Twitter to Finally Accept Elon Musk’s Offer of $43bn
By Adedapo Adesanya
Twitter is set to cave in and sell the social network platform to the world’s richest man, Mr Elon Musk, for around $43 billion in cash, Reuters is reporting.
Citing people familiar with the matter, it was reported that the price the chief executive of Tesla Inc has called was his “best and final” offer for the social media company.
The news service said that Twitter may announce the $54.20 per-share deal later on Monday once its board has met to recommend the transaction to Twitter shareholders.
It is always possible that the deal collapses at the last minute, the sources added.
Business Post had reported that the world’s richest person was negotiating to buy Twitter in a personal capacity.
Twitter has not been able to secure so far a ‘go-shop’ provision under its agreement with Mr Musk that would allow it to solicit other bids once the deal is signed.
Still, Twitter would be allowed to accept an offer from another party by paying Mr Musk a break-up fee, according to the report.
Mr Musk has said Twitter needs to be taken private to grow and become a genuine platform for free speech.
The deal would come just four days after the billionaire unveiled a financing package to back the acquisition. This led Twitter’s board to take the deal more seriously and many shareholders to ask the company not to let the opportunity for a deal to slip away.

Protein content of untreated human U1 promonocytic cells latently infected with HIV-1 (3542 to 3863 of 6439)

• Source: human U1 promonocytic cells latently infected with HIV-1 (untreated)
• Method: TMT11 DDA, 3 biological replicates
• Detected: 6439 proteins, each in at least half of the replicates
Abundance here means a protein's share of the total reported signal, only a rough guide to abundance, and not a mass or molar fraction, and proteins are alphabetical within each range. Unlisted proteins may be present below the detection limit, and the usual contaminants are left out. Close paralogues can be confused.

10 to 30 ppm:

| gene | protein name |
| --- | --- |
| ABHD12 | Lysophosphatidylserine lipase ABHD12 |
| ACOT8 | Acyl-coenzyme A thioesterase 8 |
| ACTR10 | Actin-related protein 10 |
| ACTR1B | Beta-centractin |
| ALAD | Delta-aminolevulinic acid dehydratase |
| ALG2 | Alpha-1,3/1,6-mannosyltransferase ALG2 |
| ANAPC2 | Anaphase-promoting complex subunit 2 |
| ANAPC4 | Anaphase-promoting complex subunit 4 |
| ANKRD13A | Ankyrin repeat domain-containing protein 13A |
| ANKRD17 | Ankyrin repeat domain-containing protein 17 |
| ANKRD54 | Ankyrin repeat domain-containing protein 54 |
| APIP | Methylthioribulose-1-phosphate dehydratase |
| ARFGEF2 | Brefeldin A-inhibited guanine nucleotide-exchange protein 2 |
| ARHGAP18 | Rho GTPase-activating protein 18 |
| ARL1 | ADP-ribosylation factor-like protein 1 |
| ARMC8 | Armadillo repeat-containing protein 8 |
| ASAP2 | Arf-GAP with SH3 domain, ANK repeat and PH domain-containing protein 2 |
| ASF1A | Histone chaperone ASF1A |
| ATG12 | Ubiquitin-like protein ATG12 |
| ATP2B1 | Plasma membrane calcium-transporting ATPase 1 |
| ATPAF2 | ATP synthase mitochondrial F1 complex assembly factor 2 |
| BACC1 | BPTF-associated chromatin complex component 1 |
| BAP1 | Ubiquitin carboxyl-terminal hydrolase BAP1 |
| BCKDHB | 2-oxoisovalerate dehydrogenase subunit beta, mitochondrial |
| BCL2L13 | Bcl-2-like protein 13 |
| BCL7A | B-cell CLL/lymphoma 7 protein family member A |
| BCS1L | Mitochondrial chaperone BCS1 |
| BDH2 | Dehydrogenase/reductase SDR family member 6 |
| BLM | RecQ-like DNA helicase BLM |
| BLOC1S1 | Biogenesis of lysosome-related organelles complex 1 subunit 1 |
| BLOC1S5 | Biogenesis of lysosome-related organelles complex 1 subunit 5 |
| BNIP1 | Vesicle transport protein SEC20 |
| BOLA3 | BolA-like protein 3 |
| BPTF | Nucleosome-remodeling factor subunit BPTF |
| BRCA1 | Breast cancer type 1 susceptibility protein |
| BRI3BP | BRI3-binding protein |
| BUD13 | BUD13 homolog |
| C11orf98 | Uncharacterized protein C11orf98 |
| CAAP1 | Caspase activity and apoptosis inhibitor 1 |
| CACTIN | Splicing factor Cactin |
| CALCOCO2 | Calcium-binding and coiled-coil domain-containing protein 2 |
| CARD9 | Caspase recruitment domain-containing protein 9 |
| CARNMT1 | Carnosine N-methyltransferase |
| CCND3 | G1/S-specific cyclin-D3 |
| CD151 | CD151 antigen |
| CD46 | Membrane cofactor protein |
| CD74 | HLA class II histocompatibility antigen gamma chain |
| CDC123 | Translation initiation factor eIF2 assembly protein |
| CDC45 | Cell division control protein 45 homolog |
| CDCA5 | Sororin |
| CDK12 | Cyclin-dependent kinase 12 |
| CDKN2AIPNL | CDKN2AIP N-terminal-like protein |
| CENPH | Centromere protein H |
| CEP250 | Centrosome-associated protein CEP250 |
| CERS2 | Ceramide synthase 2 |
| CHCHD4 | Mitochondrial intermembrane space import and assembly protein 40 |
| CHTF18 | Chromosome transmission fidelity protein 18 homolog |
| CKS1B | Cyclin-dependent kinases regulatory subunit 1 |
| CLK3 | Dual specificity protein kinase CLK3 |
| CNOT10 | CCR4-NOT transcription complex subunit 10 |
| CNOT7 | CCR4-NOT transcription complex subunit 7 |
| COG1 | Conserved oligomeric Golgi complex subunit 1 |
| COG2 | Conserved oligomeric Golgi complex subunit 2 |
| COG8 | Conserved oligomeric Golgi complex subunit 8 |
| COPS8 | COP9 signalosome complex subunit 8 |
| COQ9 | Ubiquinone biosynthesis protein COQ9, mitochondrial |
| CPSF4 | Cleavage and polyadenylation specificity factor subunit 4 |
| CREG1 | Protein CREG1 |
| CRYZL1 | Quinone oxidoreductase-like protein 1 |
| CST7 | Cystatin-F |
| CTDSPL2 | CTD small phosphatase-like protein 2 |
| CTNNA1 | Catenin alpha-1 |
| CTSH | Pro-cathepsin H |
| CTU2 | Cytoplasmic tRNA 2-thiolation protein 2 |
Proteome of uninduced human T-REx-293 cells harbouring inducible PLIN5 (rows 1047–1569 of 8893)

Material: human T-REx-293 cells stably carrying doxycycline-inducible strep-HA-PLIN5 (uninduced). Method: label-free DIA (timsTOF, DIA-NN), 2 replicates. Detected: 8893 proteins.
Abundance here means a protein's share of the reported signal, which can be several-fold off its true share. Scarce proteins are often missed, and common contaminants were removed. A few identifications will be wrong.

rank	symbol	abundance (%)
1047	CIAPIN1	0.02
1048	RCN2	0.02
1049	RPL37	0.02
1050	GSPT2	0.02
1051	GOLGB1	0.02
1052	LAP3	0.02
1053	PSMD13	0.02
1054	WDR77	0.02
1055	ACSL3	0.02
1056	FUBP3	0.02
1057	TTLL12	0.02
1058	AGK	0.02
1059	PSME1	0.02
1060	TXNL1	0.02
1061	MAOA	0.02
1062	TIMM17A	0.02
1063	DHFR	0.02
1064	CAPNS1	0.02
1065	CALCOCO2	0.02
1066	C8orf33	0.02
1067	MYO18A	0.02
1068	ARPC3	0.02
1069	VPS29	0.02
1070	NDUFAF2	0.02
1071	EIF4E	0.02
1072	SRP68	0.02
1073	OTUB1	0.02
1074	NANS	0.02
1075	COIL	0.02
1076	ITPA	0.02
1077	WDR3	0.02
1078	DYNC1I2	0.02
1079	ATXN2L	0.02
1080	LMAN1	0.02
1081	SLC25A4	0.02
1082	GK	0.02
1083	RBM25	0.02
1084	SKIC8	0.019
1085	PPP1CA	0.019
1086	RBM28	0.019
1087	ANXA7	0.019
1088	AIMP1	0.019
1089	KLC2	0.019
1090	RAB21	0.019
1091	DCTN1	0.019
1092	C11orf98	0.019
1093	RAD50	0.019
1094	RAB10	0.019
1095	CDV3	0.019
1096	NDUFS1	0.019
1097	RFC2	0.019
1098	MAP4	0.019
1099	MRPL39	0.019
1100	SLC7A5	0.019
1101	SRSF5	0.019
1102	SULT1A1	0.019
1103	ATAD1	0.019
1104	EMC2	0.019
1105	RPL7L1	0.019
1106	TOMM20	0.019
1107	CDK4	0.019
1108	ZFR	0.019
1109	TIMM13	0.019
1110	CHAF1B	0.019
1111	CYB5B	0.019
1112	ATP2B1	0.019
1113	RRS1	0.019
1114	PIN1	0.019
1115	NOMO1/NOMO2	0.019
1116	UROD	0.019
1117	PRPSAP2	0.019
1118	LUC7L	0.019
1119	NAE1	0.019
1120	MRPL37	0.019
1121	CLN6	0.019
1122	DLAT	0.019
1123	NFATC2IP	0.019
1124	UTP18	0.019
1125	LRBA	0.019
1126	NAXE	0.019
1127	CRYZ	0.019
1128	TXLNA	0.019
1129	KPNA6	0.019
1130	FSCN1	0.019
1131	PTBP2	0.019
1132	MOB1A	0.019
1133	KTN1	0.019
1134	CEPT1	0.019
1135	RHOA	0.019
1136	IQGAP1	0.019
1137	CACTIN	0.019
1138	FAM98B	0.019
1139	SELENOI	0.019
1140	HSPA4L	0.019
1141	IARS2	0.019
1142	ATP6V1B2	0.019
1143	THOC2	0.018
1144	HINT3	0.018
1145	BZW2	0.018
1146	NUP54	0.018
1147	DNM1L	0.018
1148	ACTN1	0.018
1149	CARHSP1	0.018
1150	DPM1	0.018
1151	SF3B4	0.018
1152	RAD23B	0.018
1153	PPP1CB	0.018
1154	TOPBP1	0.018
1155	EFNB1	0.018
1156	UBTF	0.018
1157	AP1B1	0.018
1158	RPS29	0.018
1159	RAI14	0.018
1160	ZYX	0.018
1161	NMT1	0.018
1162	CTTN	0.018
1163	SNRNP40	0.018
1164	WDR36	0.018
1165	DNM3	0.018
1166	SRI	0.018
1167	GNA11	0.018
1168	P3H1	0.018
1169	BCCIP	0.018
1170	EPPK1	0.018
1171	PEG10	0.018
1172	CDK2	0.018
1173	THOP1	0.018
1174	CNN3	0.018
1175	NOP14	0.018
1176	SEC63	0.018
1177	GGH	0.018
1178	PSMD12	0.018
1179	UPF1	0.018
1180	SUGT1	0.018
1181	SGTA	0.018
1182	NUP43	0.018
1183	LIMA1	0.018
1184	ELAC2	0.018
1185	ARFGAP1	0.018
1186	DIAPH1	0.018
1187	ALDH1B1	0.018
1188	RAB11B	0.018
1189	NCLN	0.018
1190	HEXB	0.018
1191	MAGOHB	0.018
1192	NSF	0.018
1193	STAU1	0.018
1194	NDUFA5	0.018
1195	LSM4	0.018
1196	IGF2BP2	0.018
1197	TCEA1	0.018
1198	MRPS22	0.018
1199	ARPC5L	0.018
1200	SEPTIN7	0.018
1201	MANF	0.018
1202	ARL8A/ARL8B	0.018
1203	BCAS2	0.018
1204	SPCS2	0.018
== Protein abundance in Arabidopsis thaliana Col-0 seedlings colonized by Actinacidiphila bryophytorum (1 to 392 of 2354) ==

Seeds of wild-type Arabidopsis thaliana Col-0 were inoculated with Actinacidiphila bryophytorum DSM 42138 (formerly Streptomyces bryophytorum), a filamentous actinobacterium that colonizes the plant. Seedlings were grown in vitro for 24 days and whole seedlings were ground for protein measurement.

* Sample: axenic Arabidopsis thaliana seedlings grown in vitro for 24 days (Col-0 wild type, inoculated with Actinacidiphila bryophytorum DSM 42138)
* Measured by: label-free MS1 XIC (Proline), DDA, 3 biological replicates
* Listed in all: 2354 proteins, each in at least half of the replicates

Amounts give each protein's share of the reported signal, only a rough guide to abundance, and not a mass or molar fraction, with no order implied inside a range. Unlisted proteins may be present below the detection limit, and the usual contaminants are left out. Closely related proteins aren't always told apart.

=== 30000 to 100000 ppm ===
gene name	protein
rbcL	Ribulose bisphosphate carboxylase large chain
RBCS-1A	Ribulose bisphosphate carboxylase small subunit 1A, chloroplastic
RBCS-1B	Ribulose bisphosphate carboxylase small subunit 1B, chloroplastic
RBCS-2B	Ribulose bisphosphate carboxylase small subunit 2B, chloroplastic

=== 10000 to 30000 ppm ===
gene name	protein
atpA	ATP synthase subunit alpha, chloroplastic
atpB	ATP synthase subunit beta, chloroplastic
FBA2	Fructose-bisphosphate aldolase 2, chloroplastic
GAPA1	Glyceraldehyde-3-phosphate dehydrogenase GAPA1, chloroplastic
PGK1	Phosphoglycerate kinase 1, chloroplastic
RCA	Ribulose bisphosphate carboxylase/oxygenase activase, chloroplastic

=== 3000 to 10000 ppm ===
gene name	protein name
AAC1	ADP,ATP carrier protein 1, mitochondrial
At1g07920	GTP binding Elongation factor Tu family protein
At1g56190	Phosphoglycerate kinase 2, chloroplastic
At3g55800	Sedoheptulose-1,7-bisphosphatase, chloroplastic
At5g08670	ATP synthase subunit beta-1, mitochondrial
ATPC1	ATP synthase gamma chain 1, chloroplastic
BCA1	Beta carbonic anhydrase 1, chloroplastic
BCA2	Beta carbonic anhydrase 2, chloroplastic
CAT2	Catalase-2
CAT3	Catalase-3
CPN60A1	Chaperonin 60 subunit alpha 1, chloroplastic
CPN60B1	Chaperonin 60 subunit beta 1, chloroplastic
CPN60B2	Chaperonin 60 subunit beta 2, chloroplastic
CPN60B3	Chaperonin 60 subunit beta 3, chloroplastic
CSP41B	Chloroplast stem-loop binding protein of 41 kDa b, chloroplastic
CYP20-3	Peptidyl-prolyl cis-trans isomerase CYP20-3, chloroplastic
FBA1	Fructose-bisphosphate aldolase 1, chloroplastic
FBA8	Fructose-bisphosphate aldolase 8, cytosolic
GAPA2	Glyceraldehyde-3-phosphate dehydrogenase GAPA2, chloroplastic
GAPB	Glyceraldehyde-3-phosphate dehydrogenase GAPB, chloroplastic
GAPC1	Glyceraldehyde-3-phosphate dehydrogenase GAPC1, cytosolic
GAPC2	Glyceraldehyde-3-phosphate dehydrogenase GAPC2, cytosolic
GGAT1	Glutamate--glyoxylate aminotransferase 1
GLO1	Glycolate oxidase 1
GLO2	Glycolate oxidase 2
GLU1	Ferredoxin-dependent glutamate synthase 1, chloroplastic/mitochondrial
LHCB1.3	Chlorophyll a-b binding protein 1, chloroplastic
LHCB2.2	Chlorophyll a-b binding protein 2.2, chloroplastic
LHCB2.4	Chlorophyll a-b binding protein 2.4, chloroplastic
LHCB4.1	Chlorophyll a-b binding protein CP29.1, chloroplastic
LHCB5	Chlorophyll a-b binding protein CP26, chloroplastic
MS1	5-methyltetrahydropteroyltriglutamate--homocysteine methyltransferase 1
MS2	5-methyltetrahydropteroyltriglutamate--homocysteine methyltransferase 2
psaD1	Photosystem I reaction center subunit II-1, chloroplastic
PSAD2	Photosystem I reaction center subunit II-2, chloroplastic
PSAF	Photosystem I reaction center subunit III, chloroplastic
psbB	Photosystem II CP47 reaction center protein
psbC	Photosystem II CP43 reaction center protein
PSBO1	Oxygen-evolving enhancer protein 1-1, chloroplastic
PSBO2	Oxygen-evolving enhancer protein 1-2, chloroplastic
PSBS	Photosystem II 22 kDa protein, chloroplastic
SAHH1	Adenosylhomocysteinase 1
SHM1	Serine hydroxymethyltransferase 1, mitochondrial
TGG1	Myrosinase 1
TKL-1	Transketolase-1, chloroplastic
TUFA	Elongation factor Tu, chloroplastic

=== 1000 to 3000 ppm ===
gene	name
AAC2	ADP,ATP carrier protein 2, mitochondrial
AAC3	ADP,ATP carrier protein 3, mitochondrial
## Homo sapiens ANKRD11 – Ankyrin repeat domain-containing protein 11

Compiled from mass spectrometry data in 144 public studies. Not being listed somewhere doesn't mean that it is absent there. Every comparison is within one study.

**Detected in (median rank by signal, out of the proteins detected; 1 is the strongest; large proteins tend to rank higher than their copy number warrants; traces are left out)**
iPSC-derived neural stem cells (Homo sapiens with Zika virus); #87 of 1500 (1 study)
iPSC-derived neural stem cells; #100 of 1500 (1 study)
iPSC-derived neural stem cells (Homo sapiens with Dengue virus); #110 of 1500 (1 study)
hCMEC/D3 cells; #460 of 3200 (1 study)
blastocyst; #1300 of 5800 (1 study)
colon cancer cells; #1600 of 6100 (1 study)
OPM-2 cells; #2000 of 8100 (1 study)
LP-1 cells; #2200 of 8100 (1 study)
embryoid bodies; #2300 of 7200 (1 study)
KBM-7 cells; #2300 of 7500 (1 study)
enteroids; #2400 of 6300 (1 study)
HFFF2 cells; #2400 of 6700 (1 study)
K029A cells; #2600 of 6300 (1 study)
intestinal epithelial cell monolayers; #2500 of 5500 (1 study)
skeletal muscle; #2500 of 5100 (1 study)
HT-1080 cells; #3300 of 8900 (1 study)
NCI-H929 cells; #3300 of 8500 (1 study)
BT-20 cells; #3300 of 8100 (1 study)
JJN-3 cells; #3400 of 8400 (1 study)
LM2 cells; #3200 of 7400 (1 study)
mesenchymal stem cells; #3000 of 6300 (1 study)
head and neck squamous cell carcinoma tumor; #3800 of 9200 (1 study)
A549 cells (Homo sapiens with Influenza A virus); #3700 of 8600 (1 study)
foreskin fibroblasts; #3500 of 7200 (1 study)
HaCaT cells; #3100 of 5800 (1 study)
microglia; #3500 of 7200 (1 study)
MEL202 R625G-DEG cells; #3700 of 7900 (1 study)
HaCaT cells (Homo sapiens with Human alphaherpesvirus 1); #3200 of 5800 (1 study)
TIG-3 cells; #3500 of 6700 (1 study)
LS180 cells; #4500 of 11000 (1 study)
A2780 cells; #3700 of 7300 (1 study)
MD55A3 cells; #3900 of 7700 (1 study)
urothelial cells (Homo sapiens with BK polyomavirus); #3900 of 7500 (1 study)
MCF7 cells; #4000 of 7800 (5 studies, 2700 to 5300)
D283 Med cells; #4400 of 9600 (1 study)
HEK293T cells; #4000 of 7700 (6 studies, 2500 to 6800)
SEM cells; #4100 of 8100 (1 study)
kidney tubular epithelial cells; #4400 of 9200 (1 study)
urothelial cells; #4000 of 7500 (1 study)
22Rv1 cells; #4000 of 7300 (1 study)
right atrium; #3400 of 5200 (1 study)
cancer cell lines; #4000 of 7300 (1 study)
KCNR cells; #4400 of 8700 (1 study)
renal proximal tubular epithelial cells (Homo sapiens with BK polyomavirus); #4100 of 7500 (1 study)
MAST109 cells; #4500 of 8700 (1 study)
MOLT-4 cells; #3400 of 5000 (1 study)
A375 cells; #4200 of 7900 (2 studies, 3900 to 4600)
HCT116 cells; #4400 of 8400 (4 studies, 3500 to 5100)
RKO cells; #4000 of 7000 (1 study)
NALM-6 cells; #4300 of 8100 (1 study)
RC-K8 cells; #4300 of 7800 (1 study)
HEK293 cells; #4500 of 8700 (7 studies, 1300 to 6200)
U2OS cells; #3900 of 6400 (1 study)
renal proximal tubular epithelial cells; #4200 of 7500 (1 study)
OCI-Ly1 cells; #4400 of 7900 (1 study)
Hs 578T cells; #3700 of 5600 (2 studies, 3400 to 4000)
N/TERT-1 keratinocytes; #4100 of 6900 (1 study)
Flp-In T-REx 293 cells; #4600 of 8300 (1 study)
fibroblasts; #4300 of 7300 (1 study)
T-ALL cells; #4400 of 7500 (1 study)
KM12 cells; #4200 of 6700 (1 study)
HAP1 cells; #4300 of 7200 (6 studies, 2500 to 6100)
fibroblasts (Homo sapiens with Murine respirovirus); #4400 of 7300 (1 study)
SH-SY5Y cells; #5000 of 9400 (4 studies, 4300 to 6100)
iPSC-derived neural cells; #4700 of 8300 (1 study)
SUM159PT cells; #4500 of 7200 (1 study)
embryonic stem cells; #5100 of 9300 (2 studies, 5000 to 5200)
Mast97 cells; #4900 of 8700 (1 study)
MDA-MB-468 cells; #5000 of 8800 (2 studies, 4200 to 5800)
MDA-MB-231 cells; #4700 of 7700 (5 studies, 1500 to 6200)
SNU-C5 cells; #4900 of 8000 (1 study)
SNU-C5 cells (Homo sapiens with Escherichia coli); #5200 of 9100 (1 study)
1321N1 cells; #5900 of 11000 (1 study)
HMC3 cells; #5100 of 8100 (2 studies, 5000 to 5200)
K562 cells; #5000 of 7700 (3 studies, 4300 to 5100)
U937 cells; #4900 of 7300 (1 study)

The sale would represent an admission by Twitter that its new chief executive, Mr Parag Agrawal, who took the helm in November 2021, is not making enough traction in making the company more profitable, despite being on track to meet ambitious financial goals the company set for 2023.
Also, Twitter had tried to fend off Mr Musk’s advances with a poison pill defence, which would let existing shareholders buy more stock at lower prices, effectively diluting the company’s shares and pushing the price of his bid up.
After an initial acquisition of a 9.2 per cent stake in Twitter, Mr Musk had been granted access to the shareholders’ table but that was later rescinded and later, the billionaire said he was willing to pay $54.20 per share to buy 100 per cent of the company.
But now with a sale possible, Mr Musk intends to borrow around $13 billion in various fashions; borrow $12.5 billion against his own equity holdings, and pay around $21 billion from his own holdings.